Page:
Book art about political matters -
"The Unraveling of Political Discourse" by Deborah Greenwood & Lucia Harrison. "Of great concern to us is the breakdown of political discourse resulting from stonewalling and obstructive tactics. We long for in-depth, respectful conversation about complex issues. While searching for visual archetypal symbols of cooperation, we discovered the handshake, a gesture of reciprocity. We paired our own text with John Bulwer’s images from The Natural Language of the Hand (1644), the first scientific study of hand gestures. We altered an 18th century handwritten contract to signify the social contract between governments and their people. As the contract begins, various shades of gray and black weave through a stable structure with cooperative hand gestures, a demonstration of the balance of expression necessary for a democracy. As the book progresses the weaving begins to fall apart, gestures and text become hostile. The contract ends as two opposing opinions dominate. We bound hands as book covers. We untie our hands each time we open the book and examine the issue."
"Ballot BOX" by Bonnie Thompson Norman. "It may come as a surprise to learn the right to vote is not explicitly stated nor provided for in the United States Constitution. Rather, this right has been shaped by Amendments, Congressional legislation, judicial review, and requirements and restrictions enacted by the States. For me, voting is a fundamental and cherished expression of patriotism and democracy. By casting my vote, I am connected to the principals of Government of the People, by the People and for the People. However, laws and regulations regarding voting rights are becoming more restrictive and onerous. Ballot BOX is both a literal and symbolic representation of a right that should be available to all Americans but which is being increasingly threatened and eroded. It contains a riddle and quotes from historical and literary figures on the subject of voting. Most importantly, it includes general information on voter eligibility and registering to vote. I hope Ballot BOX will both inform and inspire people to do just that."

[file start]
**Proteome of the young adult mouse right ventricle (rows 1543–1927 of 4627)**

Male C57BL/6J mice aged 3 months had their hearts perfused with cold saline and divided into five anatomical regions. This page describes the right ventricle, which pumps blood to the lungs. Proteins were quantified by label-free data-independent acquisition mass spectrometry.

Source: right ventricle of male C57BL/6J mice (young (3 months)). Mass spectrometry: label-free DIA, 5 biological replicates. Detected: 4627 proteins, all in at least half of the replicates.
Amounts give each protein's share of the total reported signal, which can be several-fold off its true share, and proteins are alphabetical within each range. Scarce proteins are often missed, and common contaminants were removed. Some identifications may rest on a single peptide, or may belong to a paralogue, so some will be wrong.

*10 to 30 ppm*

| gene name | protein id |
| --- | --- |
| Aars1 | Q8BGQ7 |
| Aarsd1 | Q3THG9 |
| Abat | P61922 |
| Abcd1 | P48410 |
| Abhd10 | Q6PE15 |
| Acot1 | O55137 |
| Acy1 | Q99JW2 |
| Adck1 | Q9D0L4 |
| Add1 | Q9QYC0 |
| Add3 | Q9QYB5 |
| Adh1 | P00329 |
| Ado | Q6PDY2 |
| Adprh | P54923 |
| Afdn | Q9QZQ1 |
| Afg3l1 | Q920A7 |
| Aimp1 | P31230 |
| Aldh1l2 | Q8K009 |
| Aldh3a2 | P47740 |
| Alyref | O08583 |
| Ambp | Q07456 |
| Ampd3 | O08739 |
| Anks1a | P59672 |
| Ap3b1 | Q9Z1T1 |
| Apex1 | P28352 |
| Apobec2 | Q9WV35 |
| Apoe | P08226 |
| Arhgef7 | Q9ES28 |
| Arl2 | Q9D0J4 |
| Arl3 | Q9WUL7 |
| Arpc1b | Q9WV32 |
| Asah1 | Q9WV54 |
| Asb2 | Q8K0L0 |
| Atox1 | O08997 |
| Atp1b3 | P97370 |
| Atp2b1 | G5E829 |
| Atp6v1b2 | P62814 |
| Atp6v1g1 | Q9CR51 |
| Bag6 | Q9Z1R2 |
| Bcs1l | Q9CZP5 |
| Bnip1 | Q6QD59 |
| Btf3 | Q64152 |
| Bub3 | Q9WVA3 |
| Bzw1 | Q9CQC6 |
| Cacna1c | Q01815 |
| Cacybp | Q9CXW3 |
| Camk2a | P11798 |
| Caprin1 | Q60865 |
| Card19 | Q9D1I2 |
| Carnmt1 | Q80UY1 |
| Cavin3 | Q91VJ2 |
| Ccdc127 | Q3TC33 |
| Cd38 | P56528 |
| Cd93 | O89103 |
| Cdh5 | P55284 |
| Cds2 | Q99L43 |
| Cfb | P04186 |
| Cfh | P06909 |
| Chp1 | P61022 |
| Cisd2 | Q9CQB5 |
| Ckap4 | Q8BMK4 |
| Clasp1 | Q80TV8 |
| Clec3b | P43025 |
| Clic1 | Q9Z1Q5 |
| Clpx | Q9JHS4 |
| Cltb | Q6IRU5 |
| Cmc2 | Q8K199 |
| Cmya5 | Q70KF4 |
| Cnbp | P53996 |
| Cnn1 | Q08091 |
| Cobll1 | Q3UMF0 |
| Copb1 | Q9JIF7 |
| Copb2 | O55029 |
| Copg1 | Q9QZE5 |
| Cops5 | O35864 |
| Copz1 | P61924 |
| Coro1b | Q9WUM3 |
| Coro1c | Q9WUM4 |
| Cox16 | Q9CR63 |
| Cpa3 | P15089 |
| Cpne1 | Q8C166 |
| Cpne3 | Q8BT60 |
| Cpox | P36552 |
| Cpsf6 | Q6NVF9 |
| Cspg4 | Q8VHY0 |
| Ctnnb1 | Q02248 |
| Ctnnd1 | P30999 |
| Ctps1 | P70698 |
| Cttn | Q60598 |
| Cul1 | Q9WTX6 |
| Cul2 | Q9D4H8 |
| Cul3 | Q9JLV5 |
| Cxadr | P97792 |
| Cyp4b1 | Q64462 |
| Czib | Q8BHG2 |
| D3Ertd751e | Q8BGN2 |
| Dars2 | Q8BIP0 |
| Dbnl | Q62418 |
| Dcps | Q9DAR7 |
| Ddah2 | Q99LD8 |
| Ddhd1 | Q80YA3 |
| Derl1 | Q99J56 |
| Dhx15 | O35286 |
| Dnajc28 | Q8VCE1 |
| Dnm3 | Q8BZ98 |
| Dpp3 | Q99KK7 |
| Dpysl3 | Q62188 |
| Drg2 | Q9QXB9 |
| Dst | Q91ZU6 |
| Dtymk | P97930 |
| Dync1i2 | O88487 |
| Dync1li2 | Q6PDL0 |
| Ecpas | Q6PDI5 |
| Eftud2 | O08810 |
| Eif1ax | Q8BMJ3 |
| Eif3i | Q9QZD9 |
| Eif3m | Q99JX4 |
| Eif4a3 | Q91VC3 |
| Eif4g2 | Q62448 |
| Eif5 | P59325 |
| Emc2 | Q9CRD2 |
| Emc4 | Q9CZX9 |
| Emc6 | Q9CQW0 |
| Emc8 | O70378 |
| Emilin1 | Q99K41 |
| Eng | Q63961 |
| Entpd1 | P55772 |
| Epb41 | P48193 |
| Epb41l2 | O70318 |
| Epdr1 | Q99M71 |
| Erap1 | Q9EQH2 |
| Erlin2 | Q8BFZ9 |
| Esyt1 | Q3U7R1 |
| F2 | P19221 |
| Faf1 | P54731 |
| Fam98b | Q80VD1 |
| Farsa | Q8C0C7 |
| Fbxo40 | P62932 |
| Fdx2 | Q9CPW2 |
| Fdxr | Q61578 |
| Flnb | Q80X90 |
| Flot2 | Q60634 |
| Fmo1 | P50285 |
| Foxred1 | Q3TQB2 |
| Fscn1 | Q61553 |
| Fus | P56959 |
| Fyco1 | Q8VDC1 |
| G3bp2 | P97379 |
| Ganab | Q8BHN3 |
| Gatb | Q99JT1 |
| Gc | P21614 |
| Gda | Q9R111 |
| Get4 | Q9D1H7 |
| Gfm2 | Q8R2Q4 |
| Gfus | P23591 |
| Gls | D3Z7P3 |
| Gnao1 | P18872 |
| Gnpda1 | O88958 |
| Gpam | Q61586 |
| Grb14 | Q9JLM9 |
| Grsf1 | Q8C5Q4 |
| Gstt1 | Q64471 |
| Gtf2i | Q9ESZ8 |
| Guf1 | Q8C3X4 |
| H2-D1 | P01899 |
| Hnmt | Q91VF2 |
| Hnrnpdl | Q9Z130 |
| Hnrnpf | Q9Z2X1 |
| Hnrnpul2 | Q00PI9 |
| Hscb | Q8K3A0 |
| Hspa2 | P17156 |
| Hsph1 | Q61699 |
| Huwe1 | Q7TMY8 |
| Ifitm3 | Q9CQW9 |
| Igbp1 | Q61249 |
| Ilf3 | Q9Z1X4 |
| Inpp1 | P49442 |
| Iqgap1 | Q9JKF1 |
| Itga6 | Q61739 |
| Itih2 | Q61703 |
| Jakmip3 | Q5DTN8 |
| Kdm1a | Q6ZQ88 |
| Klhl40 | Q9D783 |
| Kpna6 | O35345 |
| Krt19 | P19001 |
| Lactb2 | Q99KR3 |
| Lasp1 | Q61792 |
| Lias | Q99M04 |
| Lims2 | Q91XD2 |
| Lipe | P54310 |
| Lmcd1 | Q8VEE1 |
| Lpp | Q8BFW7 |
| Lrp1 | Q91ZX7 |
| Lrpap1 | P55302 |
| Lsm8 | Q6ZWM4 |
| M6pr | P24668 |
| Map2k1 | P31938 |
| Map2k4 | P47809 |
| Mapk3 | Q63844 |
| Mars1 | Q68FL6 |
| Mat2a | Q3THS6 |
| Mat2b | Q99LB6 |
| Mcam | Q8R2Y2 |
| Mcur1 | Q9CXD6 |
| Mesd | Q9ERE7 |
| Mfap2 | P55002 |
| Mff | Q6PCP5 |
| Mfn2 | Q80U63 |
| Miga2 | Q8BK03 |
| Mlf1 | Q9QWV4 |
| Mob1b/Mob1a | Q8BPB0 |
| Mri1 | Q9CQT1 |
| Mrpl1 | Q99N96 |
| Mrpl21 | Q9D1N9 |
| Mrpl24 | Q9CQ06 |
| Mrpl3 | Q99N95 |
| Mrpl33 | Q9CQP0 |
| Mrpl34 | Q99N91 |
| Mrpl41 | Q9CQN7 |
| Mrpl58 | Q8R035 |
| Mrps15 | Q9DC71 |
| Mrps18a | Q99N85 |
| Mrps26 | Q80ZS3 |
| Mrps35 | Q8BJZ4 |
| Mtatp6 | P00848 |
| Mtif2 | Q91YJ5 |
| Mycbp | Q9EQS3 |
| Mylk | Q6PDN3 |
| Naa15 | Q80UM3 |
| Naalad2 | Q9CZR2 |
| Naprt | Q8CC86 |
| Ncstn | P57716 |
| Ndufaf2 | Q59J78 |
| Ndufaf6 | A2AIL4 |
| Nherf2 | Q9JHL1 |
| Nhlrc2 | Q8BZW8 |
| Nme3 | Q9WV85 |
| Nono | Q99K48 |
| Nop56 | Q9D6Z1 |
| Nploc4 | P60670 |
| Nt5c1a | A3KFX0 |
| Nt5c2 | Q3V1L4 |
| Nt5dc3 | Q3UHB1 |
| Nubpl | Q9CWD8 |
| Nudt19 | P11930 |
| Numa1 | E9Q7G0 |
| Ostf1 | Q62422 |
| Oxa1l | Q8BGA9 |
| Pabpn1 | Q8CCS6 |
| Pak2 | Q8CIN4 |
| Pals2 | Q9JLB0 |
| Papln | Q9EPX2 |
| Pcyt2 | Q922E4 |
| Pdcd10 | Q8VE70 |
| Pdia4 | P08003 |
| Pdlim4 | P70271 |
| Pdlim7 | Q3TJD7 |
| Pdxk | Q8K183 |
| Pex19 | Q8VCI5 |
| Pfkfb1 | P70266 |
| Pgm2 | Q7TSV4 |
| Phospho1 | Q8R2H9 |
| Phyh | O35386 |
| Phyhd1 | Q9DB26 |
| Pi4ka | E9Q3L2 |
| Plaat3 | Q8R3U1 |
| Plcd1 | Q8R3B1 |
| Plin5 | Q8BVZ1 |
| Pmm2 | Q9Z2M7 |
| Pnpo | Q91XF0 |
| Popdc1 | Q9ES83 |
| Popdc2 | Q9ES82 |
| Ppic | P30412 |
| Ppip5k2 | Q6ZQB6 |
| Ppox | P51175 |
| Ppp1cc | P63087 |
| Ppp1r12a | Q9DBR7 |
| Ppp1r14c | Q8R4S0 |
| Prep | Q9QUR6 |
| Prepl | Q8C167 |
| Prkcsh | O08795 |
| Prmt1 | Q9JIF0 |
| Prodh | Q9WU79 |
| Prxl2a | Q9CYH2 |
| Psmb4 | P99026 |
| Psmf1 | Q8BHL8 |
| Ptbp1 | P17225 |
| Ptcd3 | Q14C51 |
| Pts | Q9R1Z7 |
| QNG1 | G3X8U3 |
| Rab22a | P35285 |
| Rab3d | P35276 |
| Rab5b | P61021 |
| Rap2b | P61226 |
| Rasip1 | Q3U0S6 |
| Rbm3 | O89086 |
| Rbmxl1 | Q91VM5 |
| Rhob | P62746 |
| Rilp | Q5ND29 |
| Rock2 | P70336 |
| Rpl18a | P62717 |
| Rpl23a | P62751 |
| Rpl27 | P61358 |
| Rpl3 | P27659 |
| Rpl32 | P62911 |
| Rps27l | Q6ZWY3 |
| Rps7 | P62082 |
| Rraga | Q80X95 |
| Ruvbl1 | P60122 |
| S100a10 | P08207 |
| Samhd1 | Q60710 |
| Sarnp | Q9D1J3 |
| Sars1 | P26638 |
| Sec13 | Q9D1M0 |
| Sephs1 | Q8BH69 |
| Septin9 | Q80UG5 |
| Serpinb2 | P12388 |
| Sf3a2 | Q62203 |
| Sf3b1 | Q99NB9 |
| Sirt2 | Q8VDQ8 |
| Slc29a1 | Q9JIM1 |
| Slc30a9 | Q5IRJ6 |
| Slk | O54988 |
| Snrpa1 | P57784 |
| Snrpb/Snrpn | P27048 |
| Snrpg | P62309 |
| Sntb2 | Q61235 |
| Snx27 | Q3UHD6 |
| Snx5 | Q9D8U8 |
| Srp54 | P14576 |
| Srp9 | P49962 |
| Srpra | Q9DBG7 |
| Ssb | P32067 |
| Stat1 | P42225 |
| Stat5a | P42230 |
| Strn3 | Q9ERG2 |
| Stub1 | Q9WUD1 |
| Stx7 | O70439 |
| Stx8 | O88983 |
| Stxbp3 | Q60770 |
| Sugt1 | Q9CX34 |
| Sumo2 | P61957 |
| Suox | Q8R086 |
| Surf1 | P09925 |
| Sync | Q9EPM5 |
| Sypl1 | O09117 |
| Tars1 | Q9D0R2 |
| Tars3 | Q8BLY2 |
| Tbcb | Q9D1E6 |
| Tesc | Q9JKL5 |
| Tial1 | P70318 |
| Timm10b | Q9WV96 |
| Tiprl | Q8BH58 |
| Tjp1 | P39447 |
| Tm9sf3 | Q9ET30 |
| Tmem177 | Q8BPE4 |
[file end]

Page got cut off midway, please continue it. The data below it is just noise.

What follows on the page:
"Keep the Change" by Chandler O'Leary and Jessica Spring. "We created our 16th Dead Feminist broadside in honor of the 2012 election (which also marked the 4th anniversary of our series) and the right and responsibility to vote. We used bright, period colors as an homage to Shirley Chisholm’s 1972 Presidential campaign, as well as her own impeccable style and substance. The edition of 152 prints represents the number of electoral delegates Shirley gathered during her campaign. Besides being the first serious female presidential candidate, Shirley Chisholm was also the first African-American woman elected to Congress. She represented New York’s 12th Congressional District, one of the areas hardest hit by Hurricane Sandy. So, to help continue Shirley’s long-term service to her home city, we donated a portion of our proceeds to Bedford Stuyvesant Restoration, in recognition of the importance of serving a community long after the disaster relief efforts have ended."